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I call the Do-Over the Amazing Managing Thought tool. Because Self-awareness takes practice. True happiness takes practice. It is a constant awareness of our thoughts, feelings, and choices. Telling ourselves that we need to think more positively or be happy doesn’t do anything. And criticizing ourselves for thinking “bad” thoughts doesn’t work either. It is practice that makes permanent. It’s practicing noticing our thoughts and feelings and, if they are not in alignment with who we truly are, taking a breath (focusing on the exhale), adding light, and choosing thoughts that move us in a direction that serves our purpose. Remember, our brains are fast—very fast. And we want them to be fast. So there’s no reason to be surprised when our brains continue to quickly deliver to us old, habitual thoughts (followed quickly by our mouths!) That’s what the do-over is for—to give our brains a script and practice the script to re-wire our neural nets. It’s like learning to ride a bike, play tennis, or golf! With practice, our new way of thinking and being becomes natural for us.

My next series of daily inspiration thoughts of the day on are focused on do-overs and making slow gradual changes that are lasting.

Visit or follow Managing Thought on Twitter to receive the Do-Over Daily Inspiration Thoughts of the Day (three a day) as they post or read the Daily Inspiration on Twitter feed in the right menu of this blog.

© 2011 Mary J. Lore and Managing Thought LLC All rights reserved.

Break Old Familiar Patterns How? With a Do-Over!


Old Thought PatternsHave you noticed that as you move into the holiday season, old, familiar patterns emerge? When you get together with family and friends, do you revert to the same old thoughts and ways of being? Perhaps you feel sad at the holidays, or maybe you get sick or worry about money. There’s a reason we have the same experiences over and over, and with a little self-awareness, self-mastery, and being on-purpose, we can break those patterns.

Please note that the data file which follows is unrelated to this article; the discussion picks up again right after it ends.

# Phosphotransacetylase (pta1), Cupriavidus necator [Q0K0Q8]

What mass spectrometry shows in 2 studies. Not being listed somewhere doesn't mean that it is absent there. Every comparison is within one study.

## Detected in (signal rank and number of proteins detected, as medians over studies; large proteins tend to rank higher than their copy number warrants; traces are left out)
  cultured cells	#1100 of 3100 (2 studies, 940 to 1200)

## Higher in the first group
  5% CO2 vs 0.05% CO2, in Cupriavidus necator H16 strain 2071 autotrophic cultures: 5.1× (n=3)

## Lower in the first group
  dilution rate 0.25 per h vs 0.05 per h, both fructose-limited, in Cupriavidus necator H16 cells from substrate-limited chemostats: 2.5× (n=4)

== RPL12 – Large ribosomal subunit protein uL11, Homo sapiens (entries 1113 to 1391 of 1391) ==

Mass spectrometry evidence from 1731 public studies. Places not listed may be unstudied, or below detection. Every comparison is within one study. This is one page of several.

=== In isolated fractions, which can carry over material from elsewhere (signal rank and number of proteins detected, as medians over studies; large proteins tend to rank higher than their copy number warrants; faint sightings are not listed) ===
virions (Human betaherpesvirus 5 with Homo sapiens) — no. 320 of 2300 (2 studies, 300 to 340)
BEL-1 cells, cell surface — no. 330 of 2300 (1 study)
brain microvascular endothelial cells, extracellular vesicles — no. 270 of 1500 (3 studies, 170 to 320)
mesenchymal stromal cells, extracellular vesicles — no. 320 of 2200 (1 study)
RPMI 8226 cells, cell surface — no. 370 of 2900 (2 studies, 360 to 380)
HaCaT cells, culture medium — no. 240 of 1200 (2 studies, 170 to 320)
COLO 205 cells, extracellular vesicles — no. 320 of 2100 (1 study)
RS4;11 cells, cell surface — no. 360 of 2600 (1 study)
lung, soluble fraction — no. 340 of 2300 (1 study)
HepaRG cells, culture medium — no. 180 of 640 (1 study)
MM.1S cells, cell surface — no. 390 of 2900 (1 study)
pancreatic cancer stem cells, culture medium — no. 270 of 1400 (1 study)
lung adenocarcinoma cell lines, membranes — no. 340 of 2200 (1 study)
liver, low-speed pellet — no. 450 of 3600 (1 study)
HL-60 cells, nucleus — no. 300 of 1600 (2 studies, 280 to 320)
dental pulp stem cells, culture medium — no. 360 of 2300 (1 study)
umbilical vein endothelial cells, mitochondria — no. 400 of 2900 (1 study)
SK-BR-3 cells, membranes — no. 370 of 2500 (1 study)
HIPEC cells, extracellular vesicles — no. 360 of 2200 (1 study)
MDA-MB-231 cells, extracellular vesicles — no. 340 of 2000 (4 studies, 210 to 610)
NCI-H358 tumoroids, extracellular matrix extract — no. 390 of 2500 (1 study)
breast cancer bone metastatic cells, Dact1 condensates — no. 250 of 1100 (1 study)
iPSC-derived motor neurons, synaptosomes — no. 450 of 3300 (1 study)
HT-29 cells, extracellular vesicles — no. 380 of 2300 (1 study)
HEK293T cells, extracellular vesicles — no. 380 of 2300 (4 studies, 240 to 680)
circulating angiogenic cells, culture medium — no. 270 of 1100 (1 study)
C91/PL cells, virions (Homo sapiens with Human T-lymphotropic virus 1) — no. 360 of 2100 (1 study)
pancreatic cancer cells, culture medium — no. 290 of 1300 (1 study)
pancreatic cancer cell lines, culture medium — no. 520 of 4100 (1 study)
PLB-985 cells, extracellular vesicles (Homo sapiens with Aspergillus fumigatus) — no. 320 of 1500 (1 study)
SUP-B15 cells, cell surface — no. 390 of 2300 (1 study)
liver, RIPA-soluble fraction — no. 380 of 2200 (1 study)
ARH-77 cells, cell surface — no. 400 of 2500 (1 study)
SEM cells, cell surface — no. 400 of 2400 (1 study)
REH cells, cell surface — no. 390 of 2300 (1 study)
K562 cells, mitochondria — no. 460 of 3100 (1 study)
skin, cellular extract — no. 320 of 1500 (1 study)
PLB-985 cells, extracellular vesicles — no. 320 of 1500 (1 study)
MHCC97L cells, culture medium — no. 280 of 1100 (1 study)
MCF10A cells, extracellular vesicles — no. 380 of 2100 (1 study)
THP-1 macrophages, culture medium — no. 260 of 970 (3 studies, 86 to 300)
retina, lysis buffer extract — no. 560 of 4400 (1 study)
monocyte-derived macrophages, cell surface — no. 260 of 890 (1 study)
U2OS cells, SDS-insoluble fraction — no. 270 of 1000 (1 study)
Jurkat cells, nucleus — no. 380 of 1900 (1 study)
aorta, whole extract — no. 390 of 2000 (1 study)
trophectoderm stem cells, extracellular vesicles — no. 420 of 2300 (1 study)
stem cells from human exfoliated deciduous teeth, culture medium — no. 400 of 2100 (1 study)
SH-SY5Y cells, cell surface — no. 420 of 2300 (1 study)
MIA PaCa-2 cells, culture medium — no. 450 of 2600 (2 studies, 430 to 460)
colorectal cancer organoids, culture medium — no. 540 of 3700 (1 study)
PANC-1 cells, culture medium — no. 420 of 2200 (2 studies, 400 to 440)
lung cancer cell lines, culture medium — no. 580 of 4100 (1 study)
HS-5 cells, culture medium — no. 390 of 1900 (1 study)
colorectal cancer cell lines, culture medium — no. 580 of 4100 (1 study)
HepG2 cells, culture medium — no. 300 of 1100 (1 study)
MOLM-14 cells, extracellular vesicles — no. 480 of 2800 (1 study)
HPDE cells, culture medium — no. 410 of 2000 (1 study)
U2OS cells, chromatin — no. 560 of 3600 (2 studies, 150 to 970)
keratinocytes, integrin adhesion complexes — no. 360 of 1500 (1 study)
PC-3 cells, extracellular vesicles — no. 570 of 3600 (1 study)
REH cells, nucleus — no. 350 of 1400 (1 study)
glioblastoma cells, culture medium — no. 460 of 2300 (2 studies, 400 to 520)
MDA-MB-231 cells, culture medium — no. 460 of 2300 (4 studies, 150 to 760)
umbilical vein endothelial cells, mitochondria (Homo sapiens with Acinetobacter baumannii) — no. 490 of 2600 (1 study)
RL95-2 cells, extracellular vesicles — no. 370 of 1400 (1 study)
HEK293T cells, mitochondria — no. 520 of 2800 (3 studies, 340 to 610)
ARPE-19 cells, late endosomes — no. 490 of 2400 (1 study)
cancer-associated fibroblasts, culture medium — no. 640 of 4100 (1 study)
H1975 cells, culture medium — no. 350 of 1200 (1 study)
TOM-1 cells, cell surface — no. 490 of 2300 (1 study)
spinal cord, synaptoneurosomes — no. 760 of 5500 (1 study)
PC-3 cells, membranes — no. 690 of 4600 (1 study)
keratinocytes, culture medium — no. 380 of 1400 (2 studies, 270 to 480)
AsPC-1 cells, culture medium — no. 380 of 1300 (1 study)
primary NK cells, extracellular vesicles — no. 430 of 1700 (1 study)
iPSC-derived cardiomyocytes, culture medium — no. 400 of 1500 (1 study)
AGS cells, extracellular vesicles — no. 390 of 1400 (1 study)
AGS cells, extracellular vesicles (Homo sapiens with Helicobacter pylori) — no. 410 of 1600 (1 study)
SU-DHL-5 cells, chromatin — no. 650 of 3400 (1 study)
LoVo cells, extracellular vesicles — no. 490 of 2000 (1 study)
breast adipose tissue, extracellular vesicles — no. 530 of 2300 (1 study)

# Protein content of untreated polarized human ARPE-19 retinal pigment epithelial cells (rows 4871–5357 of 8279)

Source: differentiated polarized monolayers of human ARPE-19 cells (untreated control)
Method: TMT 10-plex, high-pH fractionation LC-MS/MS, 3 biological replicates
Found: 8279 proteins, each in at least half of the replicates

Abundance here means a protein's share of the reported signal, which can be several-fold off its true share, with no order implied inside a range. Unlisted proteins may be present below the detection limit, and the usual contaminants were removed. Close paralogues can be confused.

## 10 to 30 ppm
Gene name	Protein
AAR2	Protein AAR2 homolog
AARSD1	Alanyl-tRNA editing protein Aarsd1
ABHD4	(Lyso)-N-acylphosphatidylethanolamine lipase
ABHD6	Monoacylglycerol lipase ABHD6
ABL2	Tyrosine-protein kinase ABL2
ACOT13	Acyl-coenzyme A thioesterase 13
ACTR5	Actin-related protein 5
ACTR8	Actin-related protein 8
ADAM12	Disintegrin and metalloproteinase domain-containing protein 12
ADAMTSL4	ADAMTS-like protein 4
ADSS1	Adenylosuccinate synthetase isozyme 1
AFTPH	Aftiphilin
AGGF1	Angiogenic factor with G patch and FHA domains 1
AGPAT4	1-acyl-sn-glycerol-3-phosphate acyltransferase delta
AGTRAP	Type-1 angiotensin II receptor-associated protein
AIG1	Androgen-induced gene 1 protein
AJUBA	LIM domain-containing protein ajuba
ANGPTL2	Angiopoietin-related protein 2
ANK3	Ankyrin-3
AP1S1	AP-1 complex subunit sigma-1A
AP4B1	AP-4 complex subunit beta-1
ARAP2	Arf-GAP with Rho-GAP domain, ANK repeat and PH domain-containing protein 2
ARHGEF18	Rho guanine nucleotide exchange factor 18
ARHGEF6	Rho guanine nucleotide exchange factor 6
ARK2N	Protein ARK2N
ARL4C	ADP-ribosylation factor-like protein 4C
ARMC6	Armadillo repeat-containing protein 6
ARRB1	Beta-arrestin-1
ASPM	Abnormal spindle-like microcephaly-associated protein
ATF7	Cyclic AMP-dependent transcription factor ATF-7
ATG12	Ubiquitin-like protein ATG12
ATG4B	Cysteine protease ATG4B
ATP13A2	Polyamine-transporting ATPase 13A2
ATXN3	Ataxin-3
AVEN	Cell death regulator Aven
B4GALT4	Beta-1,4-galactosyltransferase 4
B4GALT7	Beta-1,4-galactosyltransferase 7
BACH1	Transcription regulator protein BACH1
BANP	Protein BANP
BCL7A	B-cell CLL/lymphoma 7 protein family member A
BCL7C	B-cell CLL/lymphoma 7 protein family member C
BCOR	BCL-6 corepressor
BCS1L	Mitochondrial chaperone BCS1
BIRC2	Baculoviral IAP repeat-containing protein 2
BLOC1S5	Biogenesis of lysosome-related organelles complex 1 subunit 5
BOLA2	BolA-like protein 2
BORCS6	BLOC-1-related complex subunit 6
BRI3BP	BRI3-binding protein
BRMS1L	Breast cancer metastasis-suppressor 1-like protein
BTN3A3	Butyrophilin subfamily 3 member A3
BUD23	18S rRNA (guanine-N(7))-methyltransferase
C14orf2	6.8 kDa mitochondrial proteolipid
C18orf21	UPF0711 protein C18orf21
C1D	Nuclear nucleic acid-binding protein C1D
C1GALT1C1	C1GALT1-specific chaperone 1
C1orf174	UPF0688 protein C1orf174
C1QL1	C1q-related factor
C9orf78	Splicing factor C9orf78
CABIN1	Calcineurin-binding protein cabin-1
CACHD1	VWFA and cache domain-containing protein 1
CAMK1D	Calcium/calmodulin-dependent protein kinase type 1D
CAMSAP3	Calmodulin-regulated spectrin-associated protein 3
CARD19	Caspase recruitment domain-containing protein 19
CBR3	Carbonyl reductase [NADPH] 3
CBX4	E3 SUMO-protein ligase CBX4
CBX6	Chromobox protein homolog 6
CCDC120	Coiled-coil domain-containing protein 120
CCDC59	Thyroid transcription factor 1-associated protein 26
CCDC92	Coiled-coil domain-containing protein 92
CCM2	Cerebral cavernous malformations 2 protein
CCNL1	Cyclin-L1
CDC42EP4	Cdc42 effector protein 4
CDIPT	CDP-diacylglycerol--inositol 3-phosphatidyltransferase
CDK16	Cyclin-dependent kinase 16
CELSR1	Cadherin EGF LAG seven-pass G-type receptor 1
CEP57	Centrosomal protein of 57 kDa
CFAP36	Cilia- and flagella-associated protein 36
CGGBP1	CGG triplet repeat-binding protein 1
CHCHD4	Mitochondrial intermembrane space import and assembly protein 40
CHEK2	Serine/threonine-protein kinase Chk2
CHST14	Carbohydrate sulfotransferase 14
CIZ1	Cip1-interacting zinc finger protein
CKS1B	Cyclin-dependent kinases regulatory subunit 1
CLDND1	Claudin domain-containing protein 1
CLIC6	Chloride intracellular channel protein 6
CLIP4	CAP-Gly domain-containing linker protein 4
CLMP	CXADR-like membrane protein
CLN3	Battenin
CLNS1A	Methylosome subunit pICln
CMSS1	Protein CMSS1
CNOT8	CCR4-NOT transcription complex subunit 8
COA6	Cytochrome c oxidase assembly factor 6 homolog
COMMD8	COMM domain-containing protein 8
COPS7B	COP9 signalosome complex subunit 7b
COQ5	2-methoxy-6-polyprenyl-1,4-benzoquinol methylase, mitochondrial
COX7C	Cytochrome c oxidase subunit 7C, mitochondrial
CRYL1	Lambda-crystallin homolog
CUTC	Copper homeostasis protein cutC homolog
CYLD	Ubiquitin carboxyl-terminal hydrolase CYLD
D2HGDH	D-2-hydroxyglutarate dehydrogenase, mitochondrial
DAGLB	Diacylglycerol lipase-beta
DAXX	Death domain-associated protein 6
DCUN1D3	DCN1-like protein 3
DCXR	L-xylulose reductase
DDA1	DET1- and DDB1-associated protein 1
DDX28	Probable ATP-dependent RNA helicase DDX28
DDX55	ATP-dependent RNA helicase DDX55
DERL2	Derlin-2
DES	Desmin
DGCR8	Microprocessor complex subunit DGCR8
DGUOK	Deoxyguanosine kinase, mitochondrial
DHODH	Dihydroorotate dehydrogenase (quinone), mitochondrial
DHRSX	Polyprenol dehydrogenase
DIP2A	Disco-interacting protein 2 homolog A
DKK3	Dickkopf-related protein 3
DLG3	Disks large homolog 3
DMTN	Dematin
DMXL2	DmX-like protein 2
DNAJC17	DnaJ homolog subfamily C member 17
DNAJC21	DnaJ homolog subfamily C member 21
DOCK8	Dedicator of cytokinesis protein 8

First, it’s helpful to remember that our brains are tools, just as computers are tools. Their job is to take in information, process it, and store it into the compartments they have devised. When something happens, practically instantaneously, they jump into action, searching through the compartments and delivering to us what they have retrieved, saying — Hey! The last time something that kind of goes into this compartment happened, this is what you thought and this is what you felt. Here you go!

Without self-awareness, we assume that this IS what we are thinking and feeling in that  moment — and it’s not. It’s the thoughts, and the feelings that go along with them–from the past–that our brains are delivering to us.  When we’re not aware, we take on these thoughts and feelings and run with them–thinking, saying and doing whatever we did in the past. Hence the old familiar patterns.

There’s more! Our brains are constantly at the ready to focus on something. They focus on what we tell it to or they focus on whatever they’ve stored or practiced the most. The expectations, beliefs, and conclusions we’ve drawn from past experiences all create our focus and without self-awareness, what our brains focus on is what we see.  So if I expect someone to be rude, then my brain does its job and searches for them being rude. It will not notice them being kind because that isn’t the instruction. And when my brain spots them being rude, it then delivers to me all the thoughts and feelings I have stored from the past when that person was rude. Hence the old familiar patterns.

The good news is we can choose and direct the focus of our brains, and completely change what we feel and experience. When we notice an old pattern emerging, we can add a pause, take a deep breath, focusing on the exhale, thank our brains for sharing, and choose our next thoughts–a thought of thankfulness or compassion. Or a thought that brings us peace or purpose. The thoughts I like to practice in these moments are “How can I demonstrate love in this moment?” and “What can I say or do right now for the greater good?”  The rule I follow before I open my mouth is — Is it true? Is it necessary? And is it kind?

Is this easy to do? No!!!!! It’s hard to beat instantaneous! It’s hard to change thoughts we’ve practiced for years and become quite good at.  We can do it. It takes practice and the amazing Managing Thought® tool — the Do-Over!  (Or if you’re a golfer — the Mulligan! ) It takes practice and lots of Do-Overs!

If you can do Do-Overs in heat of the moment, that’s great! If not, go back later and do the do-over. If that’s too uncomfortable, do it alone, out loud, so your brain gets the practice. Just like learning to ride a bike or read, it’s practice that makes permanent.

What are your old patterns? What’s your focus? What intentions could you choose for the holidays? What powerful thoughts could you have ready for those moments when you’re challenged by old patterns? How can you make it fun?

©2010 Managing Thought. All rights reserved.